Free Content Rapid molecular diagnosis of tuberculous meningitis using the Gen-Probe Amplified Mycobacterium Tuberculosis Direct Test in a large Canadian public health laboratory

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OBJECTIVE: A 5-year retrospective study of the performance of the Gen-Probe Amplified Mycobacterium Tuberculosis Direct Test (MTD) for detecting Mycobacterium tuberculosis complex in cerebrospinal fluid (CSF). Patient data from culture-confirmed cases of tuberculous meningitis (TBM) were also analysed.

RESULTS: In total, 311 CSF specimens were tested by the MTD, of which 17 were positive. When compared with culture (gold standard), the sensitivity and specificity of the MTD test were 93.8% and 99.3%, respectively. The positive and negative predictive values for TBM were 88.2%, and 99.7%. Clinical and epidemiological information was requested for all culture-positive TBM patients. These data were used to assess the mortality rate (55.6%) and to determine common factors that could be applied as selection criteria for the appropriate testing of CSF by MTD.

CONCLUSION: The study found the MTD test to be a rapid, sensitive and specific test for TBM. A history of immigration from an area endemic for tuberculosis (TB), a history of TB, symptoms of neurological deficits and the results of CSF analyses could be used to appropriately select CSF for MTD testing in order to provide a critical early diagnosis of TBM.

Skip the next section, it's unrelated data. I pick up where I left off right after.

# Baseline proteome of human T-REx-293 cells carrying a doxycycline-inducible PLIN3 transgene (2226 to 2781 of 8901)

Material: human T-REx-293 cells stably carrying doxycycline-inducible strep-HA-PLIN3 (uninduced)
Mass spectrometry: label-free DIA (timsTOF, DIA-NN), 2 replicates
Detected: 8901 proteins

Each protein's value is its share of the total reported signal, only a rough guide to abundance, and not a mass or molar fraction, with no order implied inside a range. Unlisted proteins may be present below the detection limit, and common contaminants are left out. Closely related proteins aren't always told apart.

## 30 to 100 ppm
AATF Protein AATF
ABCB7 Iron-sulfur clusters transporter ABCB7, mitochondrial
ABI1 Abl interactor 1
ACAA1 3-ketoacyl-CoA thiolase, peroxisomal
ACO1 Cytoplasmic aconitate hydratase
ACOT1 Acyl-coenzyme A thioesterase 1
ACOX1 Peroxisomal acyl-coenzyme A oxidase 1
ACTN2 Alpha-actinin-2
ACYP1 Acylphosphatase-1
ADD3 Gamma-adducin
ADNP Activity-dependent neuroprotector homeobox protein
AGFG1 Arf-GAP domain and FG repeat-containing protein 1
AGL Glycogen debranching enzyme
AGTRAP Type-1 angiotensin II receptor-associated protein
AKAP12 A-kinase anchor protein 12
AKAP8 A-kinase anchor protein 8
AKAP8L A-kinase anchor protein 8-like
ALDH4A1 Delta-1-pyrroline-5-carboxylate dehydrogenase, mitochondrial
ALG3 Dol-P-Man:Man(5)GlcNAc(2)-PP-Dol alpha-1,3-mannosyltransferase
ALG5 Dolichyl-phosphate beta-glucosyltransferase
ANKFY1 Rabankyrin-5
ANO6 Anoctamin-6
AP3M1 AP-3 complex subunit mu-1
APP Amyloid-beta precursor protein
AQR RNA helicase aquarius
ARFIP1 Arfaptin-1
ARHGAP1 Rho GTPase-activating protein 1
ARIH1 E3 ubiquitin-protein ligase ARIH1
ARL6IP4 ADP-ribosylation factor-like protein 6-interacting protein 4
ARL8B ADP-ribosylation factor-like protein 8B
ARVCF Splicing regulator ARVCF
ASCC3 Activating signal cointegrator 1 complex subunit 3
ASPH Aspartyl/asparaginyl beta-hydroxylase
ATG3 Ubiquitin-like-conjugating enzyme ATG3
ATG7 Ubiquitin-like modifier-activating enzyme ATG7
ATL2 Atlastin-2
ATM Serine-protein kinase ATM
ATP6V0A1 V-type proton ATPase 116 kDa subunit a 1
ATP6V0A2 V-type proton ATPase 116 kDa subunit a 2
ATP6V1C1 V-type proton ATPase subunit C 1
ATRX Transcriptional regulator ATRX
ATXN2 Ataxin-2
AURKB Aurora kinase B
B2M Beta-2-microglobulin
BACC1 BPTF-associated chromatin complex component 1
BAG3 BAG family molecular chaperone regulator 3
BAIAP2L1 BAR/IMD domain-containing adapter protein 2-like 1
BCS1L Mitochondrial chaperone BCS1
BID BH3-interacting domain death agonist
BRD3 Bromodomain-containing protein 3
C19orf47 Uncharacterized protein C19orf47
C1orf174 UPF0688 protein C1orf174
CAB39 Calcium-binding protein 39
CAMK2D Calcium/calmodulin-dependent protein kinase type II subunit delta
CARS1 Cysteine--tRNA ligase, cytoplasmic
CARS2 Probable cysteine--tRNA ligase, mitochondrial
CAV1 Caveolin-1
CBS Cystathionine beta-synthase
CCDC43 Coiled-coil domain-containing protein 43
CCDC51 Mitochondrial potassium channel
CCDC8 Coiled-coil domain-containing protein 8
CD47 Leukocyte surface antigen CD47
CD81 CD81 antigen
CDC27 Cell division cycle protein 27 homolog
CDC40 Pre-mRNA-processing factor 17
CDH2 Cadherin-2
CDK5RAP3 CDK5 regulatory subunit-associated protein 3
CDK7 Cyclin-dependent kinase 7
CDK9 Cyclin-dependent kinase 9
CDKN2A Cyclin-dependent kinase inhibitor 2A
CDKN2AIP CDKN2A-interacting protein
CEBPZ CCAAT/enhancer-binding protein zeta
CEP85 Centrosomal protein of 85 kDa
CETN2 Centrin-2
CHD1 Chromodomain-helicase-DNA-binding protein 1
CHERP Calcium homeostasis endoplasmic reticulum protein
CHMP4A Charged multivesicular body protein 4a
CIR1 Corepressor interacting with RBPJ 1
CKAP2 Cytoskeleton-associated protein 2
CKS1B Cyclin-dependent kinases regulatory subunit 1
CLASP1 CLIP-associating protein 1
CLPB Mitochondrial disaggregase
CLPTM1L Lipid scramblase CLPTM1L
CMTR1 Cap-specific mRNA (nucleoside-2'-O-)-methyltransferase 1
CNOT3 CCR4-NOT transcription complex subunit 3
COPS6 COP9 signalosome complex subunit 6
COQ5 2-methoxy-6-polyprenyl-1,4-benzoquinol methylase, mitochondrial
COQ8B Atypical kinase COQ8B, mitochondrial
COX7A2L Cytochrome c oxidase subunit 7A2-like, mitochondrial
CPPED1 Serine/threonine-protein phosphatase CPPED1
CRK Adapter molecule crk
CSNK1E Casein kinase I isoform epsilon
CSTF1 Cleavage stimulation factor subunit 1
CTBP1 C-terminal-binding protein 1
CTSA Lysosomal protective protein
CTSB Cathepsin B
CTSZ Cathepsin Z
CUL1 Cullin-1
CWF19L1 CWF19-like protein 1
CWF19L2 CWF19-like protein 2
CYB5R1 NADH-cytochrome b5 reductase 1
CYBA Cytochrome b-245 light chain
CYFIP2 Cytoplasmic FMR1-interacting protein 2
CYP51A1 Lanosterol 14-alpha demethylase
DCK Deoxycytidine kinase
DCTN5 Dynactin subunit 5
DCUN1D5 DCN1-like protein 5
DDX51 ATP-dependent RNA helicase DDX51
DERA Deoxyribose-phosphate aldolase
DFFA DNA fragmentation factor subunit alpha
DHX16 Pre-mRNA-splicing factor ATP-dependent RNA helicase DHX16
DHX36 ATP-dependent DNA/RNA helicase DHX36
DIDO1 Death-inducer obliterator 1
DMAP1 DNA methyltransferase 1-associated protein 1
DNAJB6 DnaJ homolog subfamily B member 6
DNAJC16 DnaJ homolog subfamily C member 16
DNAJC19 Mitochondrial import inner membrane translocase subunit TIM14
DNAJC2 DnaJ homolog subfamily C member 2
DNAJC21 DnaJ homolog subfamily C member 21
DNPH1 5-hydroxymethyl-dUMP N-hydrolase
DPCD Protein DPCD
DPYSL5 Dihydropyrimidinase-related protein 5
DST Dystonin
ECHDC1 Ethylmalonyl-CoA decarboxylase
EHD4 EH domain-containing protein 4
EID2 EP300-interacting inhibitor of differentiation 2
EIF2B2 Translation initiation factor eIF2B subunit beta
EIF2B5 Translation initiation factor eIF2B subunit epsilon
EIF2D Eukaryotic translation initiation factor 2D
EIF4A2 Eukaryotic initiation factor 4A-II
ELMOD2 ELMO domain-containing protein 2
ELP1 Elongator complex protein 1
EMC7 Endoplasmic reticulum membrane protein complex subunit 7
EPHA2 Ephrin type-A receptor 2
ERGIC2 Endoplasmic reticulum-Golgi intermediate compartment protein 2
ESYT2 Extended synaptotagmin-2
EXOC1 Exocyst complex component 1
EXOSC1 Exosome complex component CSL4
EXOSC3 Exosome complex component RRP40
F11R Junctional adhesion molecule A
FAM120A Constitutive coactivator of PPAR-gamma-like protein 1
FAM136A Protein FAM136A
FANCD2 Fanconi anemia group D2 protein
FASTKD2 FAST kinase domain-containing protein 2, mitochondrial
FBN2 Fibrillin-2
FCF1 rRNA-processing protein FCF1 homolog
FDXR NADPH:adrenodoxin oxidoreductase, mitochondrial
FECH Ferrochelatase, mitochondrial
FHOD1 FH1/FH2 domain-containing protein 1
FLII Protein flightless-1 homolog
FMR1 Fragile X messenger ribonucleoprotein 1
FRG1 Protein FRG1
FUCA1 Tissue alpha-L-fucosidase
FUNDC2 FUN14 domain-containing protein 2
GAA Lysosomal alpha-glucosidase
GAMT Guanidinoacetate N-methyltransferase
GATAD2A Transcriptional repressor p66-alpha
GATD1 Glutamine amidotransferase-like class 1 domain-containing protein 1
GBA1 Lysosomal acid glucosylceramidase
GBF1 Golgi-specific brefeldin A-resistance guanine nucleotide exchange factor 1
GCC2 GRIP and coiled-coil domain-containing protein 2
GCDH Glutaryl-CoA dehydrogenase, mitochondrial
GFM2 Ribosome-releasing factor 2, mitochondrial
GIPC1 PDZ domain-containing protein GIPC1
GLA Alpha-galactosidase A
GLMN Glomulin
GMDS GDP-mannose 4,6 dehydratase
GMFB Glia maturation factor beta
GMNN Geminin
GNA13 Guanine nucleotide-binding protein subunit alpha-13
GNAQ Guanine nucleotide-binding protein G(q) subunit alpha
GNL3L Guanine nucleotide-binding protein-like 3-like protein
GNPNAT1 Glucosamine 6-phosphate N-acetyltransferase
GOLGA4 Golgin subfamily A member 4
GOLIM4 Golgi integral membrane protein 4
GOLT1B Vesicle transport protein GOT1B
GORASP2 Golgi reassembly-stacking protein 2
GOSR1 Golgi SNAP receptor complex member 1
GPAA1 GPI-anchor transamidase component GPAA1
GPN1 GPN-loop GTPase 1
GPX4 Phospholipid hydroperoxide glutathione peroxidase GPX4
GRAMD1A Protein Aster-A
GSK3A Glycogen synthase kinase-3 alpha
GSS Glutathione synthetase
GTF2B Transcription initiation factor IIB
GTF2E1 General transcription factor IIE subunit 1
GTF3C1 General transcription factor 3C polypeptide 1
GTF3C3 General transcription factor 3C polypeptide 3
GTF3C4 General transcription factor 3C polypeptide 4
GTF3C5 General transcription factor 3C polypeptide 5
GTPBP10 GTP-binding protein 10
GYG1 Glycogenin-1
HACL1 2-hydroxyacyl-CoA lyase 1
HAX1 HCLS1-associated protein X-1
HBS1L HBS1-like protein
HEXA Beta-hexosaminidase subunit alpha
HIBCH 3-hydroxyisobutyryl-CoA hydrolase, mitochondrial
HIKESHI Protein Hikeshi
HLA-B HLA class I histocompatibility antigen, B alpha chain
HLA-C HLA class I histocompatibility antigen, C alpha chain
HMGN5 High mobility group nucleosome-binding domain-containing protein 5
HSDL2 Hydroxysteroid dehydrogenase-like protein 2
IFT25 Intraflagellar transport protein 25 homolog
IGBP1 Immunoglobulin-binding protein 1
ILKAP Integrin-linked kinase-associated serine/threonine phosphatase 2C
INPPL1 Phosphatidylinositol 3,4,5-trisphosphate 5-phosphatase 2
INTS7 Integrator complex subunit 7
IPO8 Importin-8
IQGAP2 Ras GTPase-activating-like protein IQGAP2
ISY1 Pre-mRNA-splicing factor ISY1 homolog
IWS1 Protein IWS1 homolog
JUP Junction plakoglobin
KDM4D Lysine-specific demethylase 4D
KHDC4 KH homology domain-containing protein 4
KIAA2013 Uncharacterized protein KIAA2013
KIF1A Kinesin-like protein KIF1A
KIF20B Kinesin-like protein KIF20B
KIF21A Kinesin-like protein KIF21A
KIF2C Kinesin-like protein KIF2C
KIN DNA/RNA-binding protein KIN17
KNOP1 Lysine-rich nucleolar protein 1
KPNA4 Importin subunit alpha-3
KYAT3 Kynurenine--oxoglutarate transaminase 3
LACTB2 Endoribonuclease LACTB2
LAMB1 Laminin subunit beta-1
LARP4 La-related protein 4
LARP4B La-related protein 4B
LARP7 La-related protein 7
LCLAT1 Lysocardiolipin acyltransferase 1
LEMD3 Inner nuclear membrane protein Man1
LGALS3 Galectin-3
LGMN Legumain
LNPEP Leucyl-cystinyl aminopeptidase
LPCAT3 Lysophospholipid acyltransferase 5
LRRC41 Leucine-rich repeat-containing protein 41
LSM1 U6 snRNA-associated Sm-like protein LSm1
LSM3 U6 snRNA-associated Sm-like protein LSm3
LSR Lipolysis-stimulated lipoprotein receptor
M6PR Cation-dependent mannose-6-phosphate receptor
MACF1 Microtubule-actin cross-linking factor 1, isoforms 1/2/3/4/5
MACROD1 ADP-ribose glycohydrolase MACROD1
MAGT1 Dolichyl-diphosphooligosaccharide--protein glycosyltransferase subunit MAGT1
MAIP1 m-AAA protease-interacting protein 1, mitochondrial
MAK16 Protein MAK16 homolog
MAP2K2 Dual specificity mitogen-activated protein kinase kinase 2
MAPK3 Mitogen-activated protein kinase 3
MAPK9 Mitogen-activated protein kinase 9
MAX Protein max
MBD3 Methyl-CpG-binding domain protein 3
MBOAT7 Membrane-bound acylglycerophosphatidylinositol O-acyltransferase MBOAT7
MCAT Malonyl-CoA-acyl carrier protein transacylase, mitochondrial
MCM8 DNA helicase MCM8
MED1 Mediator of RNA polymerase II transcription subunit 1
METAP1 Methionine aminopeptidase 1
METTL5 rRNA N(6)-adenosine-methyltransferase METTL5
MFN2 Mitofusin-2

Keywords: molecular; rapid diagnosis; tuberculous meningitis

Document Type: Regular Paper

Affiliations: Clinical and Environmental Microbiology, Laboratories Branch, Ontario, Ministry of Health and Long-Term Care, Etobicoke, Ontario, Canada

Publication date: October 1, 2002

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  • The International Journal of Tuberculosis and Lung Disease publishes articles on all aspects of lung health, including public health-related issues such as training programmes, cost-benefit analysis, legislation, epidemiology, intervention studies and health systems research. The IJTLD is dedicated to the continuing education of physicians and health personnel and the dissemination of information on tuberculosis and lung health world-wide.

    Certain IJTLD articles are selected for translation into French, Spanish, Chinese or Russian. They are available on the Union website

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